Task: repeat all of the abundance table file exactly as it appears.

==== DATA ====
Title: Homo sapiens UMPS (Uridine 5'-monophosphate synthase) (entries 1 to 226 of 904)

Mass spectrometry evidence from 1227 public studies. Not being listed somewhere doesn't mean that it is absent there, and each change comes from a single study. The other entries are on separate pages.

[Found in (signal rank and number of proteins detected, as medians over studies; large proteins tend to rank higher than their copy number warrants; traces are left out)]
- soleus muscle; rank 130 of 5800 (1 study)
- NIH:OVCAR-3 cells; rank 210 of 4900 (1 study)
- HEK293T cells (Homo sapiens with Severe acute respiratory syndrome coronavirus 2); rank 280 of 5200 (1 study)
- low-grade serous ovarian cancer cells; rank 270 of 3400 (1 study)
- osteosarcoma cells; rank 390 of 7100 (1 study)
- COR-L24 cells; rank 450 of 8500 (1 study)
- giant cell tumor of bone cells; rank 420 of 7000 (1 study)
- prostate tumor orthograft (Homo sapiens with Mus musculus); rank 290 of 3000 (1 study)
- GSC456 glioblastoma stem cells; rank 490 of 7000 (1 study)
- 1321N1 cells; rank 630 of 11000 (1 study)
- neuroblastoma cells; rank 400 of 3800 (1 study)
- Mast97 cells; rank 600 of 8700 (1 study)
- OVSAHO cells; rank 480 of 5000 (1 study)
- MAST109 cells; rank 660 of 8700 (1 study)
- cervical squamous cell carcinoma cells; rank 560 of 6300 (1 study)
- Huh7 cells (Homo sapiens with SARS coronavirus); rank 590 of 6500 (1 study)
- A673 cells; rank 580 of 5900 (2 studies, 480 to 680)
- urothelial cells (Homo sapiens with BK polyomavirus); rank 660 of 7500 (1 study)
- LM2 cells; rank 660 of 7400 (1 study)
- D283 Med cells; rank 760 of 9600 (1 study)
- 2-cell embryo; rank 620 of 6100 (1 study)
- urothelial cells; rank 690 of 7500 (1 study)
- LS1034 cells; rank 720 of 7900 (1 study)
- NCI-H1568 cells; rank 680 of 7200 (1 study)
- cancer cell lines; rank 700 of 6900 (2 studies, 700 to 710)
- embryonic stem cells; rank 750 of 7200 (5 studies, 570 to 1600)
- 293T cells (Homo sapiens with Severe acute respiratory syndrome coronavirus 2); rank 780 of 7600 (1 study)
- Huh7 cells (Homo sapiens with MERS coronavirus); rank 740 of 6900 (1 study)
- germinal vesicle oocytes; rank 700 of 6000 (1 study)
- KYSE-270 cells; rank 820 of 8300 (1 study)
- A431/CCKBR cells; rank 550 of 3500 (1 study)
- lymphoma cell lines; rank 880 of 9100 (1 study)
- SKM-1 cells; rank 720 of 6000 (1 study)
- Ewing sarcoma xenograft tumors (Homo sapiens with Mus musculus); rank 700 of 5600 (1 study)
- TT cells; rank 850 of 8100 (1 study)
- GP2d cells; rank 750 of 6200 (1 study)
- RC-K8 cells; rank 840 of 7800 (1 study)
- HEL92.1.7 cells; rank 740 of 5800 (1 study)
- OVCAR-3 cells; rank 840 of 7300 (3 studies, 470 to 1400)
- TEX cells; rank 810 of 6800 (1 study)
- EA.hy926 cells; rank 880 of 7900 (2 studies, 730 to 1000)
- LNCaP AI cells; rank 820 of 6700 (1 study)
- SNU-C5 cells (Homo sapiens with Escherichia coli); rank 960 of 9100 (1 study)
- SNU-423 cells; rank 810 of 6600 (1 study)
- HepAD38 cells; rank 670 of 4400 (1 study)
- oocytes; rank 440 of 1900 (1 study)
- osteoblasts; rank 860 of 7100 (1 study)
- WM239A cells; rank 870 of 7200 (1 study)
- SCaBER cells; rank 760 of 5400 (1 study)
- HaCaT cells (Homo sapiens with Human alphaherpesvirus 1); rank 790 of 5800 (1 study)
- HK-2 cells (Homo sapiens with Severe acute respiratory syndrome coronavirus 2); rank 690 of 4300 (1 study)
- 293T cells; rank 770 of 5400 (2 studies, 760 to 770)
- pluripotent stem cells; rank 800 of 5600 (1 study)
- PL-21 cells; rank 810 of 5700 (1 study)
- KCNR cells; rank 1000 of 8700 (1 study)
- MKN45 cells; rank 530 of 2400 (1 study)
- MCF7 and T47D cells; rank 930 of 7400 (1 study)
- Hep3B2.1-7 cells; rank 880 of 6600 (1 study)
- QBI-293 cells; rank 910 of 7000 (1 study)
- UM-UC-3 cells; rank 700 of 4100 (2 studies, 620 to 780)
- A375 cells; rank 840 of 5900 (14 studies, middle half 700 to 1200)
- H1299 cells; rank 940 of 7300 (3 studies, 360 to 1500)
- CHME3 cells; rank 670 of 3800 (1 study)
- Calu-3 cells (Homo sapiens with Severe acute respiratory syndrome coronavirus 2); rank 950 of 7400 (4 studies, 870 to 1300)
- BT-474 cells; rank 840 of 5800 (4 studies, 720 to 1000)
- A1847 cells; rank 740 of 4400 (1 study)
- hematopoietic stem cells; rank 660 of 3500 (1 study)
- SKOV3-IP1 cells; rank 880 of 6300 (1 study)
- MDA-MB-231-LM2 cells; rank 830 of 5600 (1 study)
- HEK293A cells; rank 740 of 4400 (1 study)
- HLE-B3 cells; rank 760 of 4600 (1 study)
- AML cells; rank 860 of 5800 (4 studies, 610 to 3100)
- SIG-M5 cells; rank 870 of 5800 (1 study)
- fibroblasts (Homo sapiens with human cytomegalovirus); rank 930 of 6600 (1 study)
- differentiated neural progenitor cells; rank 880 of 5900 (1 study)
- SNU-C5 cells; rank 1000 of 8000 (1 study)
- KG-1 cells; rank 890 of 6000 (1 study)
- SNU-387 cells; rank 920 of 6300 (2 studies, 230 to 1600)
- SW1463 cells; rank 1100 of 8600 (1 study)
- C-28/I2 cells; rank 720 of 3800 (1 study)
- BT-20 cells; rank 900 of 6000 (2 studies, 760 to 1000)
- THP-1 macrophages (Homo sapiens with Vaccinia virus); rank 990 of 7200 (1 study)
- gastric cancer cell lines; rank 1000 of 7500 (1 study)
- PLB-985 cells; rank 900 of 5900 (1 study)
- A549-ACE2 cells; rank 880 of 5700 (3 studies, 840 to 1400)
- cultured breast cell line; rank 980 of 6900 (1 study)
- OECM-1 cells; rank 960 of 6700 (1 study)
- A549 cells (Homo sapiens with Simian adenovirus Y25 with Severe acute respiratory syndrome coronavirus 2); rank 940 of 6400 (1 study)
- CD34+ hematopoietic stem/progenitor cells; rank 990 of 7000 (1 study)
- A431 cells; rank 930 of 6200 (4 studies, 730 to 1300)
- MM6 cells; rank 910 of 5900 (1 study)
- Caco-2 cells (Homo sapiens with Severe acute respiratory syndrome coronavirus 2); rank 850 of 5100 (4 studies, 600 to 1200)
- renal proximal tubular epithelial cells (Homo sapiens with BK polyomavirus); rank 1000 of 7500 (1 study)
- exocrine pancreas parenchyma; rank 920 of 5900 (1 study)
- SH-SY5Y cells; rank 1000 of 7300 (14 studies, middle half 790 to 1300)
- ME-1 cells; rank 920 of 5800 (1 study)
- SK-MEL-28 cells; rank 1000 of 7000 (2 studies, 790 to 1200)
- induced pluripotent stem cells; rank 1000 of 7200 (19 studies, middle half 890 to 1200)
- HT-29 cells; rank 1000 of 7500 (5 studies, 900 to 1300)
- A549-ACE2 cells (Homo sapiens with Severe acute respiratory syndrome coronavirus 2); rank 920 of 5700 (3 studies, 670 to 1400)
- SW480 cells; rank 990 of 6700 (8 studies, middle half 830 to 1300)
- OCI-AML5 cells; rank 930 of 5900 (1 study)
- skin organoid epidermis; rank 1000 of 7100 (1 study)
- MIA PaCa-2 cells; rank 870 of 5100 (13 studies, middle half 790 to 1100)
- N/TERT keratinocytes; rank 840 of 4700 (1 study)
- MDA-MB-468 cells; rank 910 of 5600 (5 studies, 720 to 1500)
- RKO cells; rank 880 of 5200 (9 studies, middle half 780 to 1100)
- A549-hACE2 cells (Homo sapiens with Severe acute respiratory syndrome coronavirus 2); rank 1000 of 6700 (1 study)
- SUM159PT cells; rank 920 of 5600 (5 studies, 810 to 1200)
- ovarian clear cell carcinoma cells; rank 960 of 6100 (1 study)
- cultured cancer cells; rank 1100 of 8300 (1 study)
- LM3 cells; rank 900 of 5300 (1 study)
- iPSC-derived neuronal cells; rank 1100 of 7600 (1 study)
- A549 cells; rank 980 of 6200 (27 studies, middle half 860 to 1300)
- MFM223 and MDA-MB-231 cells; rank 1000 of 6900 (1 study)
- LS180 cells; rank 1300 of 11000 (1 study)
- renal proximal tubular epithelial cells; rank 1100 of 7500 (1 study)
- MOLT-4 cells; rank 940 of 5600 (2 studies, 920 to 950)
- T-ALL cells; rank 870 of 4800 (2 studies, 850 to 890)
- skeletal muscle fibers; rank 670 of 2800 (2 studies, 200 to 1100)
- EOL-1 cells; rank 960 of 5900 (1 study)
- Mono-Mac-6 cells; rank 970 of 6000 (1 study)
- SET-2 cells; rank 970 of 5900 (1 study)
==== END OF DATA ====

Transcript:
Title: Homo sapiens UMPS (Uridine 5'-monophosphate synthase) (entries 1 to 226 of 904)

Mass spectrometry evidence from 1227 public studies. Not being listed somewhere doesn't mean that it is absent there, and each change comes from a single study. The other entries are on separate pages.

[Found in (signal rank and number of proteins detected, as medians over studies; large proteins tend to rank higher than their copy number warrants; traces are left out)]
- soleus muscle; rank 130 of 5800 (1 study)
- NIH:OVCAR-3 cells; rank 210 of 4900 (1 study)
- HEK293T cells (Homo sapiens with Severe acute respiratory syndrome coronavirus 2); rank 280 of 5200 (1 study)
- low-grade serous ovarian cancer cells; rank 270 of 3400 (1 study)
- osteosarcoma cells; rank 390 of 7100 (1 study)
- COR-L24 cells; rank 450 of 8500 (1 study)
- giant cell tumor of bone cells; rank 420 of 7000 (1 study)
- prostate tumor orthograft (Homo sapiens with Mus musculus); rank 290 of 3000 (1 study)
- GSC456 glioblastoma stem cells; rank 490 of 7000 (1 study)
- 1321N1 cells; rank 630 of 11000 (1 study)
- neuroblastoma cells; rank 400 of 3800 (1 study)
- Mast97 cells; rank 600 of 8700 (1 study)
- OVSAHO cells; rank 480 of 5000 (1 study)
- MAST109 cells; rank 660 of 8700 (1 study)
- cervical squamous cell carcinoma cells; rank 560 of 6300 (1 study)
- Huh7 cells (Homo sapiens with SARS coronavirus); rank 590 of 6500 (1 study)
- A673 cells; rank 580 of 5900 (2 studies, 480 to 680)
- urothelial cells (Homo sapiens with BK polyomavirus); rank 660 of 7500 (1 study)
- LM2 cells; rank 660 of 7400 (1 study)
- D283 Med cells; rank 760 of 9600 (1 study)
- 2-cell embryo; rank 620 of 6100 (1 study)
- urothelial cells; rank 690 of 7500 (1 study)
- LS1034 cells; rank 720 of 7900 (1 study)
- NCI-H1568 cells; rank 680 of 7200 (1 study)
- cancer cell lines; rank 700 of 6900 (2 studies, 700 to 710)
- embryonic stem cells; rank 750 of 7200 (5 studies, 570 to 1600)
- 293T cells (Homo sapiens with Severe acute respiratory syndrome coronavirus 2); rank 780 of 7600 (1 study)
- Huh7 cells (Homo sapiens with MERS coronavirus); rank 740 of 6900 (1 study)
- germinal vesicle oocytes; rank 700 of 6000 (1 study)
- KYSE-270 cells; rank 820 of 8300 (1 study)
- A431/CCKBR cells; rank 550 of 3500 (1 study)
- lymphoma cell lines; rank 880 of 9100 (1 study)
- SKM-1 cells; rank 720 of 6000 (1 study)
- Ewing sarcoma xenograft tumors (Homo sapiens with Mus musculus); rank 700 of 5600 (1 study)
- TT cells; rank 850 of 8100 (1 study)
- GP2d cells; rank 750 of 6200 (1 study)
- RC-K8 cells; rank 840 of 7800 (1 study)
- HEL92.1.7 cells; rank 740 of 5800 (1 study)
- OVCAR-3 cells; rank 840 of 7300 (3 studies, 470 to 1400)
- TEX cells; rank 810 of 6800 (1 study)
- EA.hy926 cells; rank 880 of 7900 (2 studies, 730 to 1000)
- LNCaP AI cells; rank 820 of 6700 (1 study)
- SNU-C5 cells (Homo sapiens with Escherichia coli); rank 960 of 9100 (1 study)
- SNU-423 cells; rank 810 of 6600 (1 study)
- HepAD38 cells; rank 670 of 4400 (1 study)
- oocytes; rank 440 of 1900 (1 study)
- osteoblasts; rank 860 of 7100 (1 study)
- WM239A cells; rank 870 of 7200 (1 study)
- SCaBER cells; rank 760 of 5400 (1 study)
- HaCaT cells (Homo sapiens with Human alphaherpesvirus 1); rank 790 of 5800 (1 study)
- HK-2 cells (Homo sapiens with Severe acute respiratory syndrome coronavirus 2); rank 690 of 4300 (1 study)
- 293T cells; rank 770 of 5400 (2 studies, 760 to 770)
- pluripotent stem cells; rank 800 of 5600 (1 study)
- PL-21 cells; rank 810 of 5700 (1 study)
- KCNR cells; rank 1000 of 8700 (1 study)
- MKN45 cells; rank 530 of 2400 (1 study)
- MCF7 and T47D cells; rank 930 of 7400 (1 study)
- Hep3B2.1-7 cells; rank 880 of 6600 (1 study)
- QBI-293 cells; rank 910 of 7000 (1 study)
- UM-UC-3 cells; rank 700 of 4100 (2 studies, 620 to 780)
- A375 cells; rank 840 of 5900 (14 studies, middle half 700 to 1200)
- H1299 cells; rank 940 of 7300 (3 studies, 360 to 1500)
- CHME3 cells; rank 670 of 3800 (1 study)
- Calu-3 cells (Homo sapiens with Severe acute respiratory syndrome coronavirus 2); rank 950 of 7400 (4 studies, 870 to 1300)
- BT-474 cells; rank 840 of 5800 (4 studies, 720 to 1000)
- A1847 cells; rank 740 of 4400 (1 study)
- hematopoietic stem cells; rank 660 of 3500 (1 study)
- SKOV3-IP1 cells; rank 880 of 6300 (1 study)
- MDA-MB-231-LM2 cells; rank 830 of 5600 (1 study)
- HEK293A cells; rank 740 of 4400 (1 study)
- HLE-B3 cells; rank 760 of 4600 (1 study)
- AML cells; rank 860 of 5800 (4 studies, 610 to 3100)
- SIG-M5 cells; rank 870 of 5800 (1 study)
- fibroblasts (Homo sapiens with human cytomegalovirus); rank 930 of 6600 (1 study)
- differentiated neural progenitor cells; rank 880 of 5900 (1 study)
- SNU-C5 cells; rank 1000 of 8000 (1 study)
- KG-1 cells; rank 890 of 6000 (1 study)
- SNU-387 cells; rank 920 of 6300 (2 studies, 230 to 1600)
- SW1463 cells; rank 1100 of 8600 (1 study)
- C-28/I2 cells; rank 720 of 3800 (1 study)
- BT-20 cells; rank 900 of 6000 (2 studies, 760 to 1000)
- THP-1 macrophages (Homo sapiens with Vaccinia virus); rank 990 of 7200 (1 study)
- gastric cancer cell lines; rank 1000 of 7500 (1 study)
- PLB-985 cells; rank 900 of 5900 (1 study)
- A549-ACE2 cells; rank 880 of 5700 (3 studies, 840 to 1400)
- cultured breast cell line; rank 980 of 6900 (1 study)
- OECM-1 cells; rank 960 of 6700 (1 study)
- A549 cells (Homo sapiens with Simian adenovirus Y25 with Severe acute respiratory syndrome coronavirus 2); rank 940 of 6400 (1 study)
- CD34+ hematopoietic stem/progenitor cells; rank 990 of 7000 (1 study)
- A431 cells; rank 930 of 6200 (4 studies, 730 to 1300)
- MM6 cells; rank 910 of 5900 (1 study)
- Caco-2 cells (Homo sapiens with Severe acute respiratory syndrome coronavirus 2); rank 850 of 5100 (4 studies, 600 to 1200)
- renal proximal tubular epithelial cells (Homo sapiens with BK polyomavirus); rank 1000 of 7500 (1 study)
- exocrine pancreas parenchyma; rank 920 of 5900 (1 study)
- SH-SY5Y cells; rank 1000 of 7300 (14 studies, middle half 790 to 1300)
- ME-1 cells; rank 920 of 5800 (1 study)
- SK-MEL-28 cells; rank 1000 of 7000 (2 studies, 790 to 1200)
- induced pluripotent stem cells; rank 1000 of 7200 (19 studies, middle half 890 to 1200)
- HT-29 cells; rank 1000 of 7500 (5 studies, 900 to 1300)
- A549-ACE2 cells (Homo sapiens with Severe acute respiratory syndrome coronavirus 2); rank 920 of 5700 (3 studies, 670 to 1400)
- SW480 cells; rank 990 of 6700 (8 studies, middle half 830 to 1300)
- OCI-AML5 cells; rank 930 of 5900 (1 study)
- skin organoid epidermis; rank 1000 of 7100 (1 study)
- MIA PaCa-2 cells; rank 870 of 5100 (13 studies, middle half 790 to 1100)
- N/TERT keratinocytes; rank 840 of 4700 (1 study)
- MDA-MB-468 cells; rank 910 of 5600 (5 studies, 720 to 1500)
- RKO cells; rank 880 of 5200 (9 studies, middle half 780 to 1100)
- A549-hACE2 cells (Homo sapiens with Severe acute respiratory syndrome coronavirus 2); rank 1000 of 6700 (1 study)
- SUM159PT cells; rank 920 of 5600 (5 studies, 810 to 1200)
- ovarian clear cell carcinoma cells; rank 960 of 6100 (1 study)
- cultured cancer cells; rank 1100 of 8300 (1 study)
- LM3 cells; rank 900 of 5300 (1 study)
- iPSC-derived neuronal cells; rank 1100 of 7600 (1 study)
- A549 cells; rank 980 of 6200 (27 studies, middle half 860 to 1300)
- MFM223 and MDA-MB-231 cells; rank 1000 of 6900 (1 study)
- LS180 cells; rank 1300 of 11000 (1 study)
- renal proximal tubular epithelial cells; rank 1100 of 7500 (1 study)
- MOLT-4 cells; rank 940 of 5600 (2 studies, 920 to 950)
- T-ALL cells; rank 870 of 4800 (2 studies, 850 to 890)
- skeletal muscle fibers; rank 670 of 2800 (2 studies, 200 to 1100)
- EOL-1 cells; rank 960 of 5900 (1 study)
- Mono-Mac-6 cells; rank 970 of 6000 (1 study)
- SET-2 cells; rank 970 of 5900 (1 study)